With March Madness coming to another exciting end, you may have a child who’s expressed an interest in playing basketball. Good for them. Basketball gets the heart and muscles pumping, helping to keep kids in good shape. Unfortunately, the game also has a pretty high incidence of injuries to the feet and ankles. We usually see two types of injuries: accidental and overuse.
Every basketball player has to make certain moves that can cause traumatic injury to the feet or ankles: starting and stopping quickly, pivoting, jumping, and running. Jumps (and mid-air collisions with other players) don’t always end in neat and tidy landings. And a quick stop can pull a muscle off a bone faster than you can say, “Alley-oop!” Missteps and accidents happen in any sport, but these specific basketball movements commonly cause ankle sprains, broken ankles, other broken bones in the feet, and ruptured tendons.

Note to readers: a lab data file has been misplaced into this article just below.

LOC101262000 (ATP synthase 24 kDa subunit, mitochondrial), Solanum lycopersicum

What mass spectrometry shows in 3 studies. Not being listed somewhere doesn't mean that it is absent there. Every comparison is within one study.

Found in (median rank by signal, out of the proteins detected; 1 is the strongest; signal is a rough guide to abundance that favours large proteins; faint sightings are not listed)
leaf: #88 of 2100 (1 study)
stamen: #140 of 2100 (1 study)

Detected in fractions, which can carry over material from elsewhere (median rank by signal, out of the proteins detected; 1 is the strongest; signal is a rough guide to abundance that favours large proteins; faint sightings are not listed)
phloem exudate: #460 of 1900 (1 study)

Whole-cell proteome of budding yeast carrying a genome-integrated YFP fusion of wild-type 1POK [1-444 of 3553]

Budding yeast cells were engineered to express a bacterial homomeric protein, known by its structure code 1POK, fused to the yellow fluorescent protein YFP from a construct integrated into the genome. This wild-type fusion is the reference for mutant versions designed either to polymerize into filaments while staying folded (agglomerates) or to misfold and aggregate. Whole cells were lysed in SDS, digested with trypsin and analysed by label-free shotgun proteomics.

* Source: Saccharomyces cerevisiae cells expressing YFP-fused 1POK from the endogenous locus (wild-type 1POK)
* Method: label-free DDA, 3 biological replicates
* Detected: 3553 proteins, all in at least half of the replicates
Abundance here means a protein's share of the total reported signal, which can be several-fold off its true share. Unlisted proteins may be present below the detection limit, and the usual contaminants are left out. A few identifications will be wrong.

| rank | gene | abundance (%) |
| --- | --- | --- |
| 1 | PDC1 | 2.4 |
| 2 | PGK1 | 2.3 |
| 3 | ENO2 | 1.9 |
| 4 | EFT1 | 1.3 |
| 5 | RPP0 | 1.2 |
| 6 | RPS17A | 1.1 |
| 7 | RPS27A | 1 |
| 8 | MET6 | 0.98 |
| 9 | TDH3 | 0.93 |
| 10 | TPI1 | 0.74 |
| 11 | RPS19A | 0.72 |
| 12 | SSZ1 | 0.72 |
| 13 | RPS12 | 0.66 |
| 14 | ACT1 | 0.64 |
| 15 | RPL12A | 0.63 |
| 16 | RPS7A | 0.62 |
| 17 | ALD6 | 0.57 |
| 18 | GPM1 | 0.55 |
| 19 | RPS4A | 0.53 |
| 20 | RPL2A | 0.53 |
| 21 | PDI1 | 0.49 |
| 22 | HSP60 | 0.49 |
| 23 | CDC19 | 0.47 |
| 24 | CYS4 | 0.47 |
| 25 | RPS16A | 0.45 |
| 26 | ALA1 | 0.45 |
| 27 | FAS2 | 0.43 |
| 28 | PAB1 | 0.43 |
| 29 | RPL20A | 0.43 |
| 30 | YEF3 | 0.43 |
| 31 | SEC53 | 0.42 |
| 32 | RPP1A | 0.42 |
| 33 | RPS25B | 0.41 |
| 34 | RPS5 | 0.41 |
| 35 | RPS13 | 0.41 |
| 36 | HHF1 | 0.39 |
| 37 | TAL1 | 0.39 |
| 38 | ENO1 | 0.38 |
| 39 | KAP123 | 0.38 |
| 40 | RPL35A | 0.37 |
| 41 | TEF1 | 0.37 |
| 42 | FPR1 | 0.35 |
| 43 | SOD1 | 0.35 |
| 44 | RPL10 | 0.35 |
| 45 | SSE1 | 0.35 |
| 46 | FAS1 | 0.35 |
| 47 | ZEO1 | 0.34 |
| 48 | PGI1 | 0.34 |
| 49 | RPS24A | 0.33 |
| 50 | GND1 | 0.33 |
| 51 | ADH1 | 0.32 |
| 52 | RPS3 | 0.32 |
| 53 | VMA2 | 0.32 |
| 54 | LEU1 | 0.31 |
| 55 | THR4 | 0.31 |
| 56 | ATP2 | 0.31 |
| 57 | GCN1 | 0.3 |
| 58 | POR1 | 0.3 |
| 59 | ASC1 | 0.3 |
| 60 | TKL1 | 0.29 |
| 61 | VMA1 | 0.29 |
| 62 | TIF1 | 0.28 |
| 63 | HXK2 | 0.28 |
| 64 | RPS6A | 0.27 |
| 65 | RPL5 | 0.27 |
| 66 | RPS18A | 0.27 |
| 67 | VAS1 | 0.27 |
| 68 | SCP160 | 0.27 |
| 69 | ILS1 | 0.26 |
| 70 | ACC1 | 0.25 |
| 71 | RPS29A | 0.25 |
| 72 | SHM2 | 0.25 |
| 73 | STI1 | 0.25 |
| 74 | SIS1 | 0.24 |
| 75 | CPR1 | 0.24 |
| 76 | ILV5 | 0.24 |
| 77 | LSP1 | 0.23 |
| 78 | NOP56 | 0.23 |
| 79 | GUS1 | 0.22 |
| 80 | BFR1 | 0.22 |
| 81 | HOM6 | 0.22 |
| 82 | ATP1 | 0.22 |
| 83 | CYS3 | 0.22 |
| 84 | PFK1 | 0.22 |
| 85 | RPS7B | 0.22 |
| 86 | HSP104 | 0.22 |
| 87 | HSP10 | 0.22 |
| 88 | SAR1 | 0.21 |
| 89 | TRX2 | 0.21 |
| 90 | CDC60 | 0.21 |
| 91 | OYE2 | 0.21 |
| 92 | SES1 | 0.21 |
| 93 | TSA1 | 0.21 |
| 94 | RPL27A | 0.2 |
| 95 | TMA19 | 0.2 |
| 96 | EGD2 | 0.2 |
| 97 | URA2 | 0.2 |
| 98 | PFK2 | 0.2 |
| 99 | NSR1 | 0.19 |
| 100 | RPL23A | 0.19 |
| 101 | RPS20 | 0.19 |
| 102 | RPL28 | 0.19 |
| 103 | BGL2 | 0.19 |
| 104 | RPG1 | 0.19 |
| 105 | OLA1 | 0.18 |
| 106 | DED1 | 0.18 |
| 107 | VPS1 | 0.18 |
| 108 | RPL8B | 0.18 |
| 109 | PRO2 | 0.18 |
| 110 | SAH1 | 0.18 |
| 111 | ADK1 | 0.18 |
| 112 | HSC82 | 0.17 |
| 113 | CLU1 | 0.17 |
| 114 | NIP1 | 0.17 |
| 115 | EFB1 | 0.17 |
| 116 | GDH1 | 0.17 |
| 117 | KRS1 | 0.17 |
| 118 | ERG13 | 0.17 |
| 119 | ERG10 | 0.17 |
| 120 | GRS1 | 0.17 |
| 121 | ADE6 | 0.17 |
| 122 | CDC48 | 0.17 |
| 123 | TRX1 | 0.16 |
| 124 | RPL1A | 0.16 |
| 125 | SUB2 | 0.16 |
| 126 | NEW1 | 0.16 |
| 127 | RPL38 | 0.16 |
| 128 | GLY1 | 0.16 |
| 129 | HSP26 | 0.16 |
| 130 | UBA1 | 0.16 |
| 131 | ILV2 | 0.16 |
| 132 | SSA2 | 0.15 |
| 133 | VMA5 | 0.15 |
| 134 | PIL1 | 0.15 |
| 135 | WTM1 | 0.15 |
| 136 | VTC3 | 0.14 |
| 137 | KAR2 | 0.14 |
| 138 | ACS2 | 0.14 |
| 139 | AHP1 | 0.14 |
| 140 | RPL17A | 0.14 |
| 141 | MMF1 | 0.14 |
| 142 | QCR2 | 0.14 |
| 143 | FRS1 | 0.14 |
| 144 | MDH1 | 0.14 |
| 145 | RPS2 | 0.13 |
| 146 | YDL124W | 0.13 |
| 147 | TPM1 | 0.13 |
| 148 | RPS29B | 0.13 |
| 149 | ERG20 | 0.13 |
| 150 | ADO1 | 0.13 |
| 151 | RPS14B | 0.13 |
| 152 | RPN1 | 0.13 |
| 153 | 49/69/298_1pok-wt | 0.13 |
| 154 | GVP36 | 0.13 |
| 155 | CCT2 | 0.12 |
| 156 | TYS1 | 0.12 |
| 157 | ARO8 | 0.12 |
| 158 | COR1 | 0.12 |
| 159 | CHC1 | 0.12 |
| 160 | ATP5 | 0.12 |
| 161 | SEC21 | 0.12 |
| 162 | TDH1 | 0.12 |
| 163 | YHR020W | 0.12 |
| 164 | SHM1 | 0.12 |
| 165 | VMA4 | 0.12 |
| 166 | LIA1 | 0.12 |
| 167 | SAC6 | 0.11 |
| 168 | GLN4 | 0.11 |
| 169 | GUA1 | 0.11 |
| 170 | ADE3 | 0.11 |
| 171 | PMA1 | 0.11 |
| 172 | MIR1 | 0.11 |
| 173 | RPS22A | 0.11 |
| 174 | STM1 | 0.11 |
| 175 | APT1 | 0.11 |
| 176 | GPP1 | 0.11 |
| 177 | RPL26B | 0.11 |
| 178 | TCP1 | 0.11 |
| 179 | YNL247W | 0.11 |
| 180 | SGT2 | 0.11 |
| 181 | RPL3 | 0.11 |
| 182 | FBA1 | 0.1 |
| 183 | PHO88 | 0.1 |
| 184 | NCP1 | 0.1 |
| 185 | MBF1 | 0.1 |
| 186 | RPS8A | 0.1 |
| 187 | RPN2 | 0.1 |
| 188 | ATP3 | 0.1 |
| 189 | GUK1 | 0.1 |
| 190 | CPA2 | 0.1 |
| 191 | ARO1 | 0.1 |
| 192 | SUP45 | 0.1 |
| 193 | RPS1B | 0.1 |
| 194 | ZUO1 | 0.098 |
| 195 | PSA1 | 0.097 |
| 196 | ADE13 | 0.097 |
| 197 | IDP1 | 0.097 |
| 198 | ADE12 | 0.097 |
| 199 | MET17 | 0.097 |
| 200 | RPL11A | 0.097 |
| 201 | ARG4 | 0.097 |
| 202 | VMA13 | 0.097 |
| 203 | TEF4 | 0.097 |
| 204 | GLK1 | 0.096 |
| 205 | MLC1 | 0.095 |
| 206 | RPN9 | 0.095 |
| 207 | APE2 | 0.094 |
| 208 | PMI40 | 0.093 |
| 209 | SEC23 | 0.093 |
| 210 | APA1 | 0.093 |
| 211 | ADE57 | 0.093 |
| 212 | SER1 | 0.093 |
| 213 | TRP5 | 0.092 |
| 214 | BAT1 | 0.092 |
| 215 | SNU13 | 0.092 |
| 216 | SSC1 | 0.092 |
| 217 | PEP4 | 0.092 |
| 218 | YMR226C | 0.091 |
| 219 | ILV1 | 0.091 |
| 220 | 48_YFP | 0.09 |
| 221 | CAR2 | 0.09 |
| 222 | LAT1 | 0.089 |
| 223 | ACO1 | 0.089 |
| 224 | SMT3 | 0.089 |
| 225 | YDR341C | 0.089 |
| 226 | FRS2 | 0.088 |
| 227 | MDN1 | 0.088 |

The second type of injury is caused by overuse and excessive training. Too many hours on the court can lead to sesamoiditis, stress fractures, tendonitis, and heel problems, including plantar fasciitis and Sever’s disease.
You can protect your child against basketball injuries to the feet and ankles by:
- Making sure they’re stretching, conditioning, and strengthening the muscles of their lower limbs – but also working with the coach to ensure they’re not overtraining.
- Protecting and supporting their feet and ankles with good-quality athletic shoes specifically designed for playing basketball.
- Limiting their time on cement or asphalt courts. Wooden courts are still tough on the feet and ankles, but less so than these two harder surfaces.
- Treating injuries promptly. A foot or ankle injury that doesn’t heal properly can come back to haunt your young athlete in the form of chronic ankle instability or early-onset arthritis.
For excellent treatment of basketball and other sports injuries in Fairfax County, it’s a slam-dunk: make an appointment at Clifton Foot & Ankle Center. Board-certified podiatrists Kenneth R. Wilhelm, DPM, provides expert treatment for children, adolescents, and adults at our office in Centreville, Virginia. Call (703) 996-3000 or contact us online.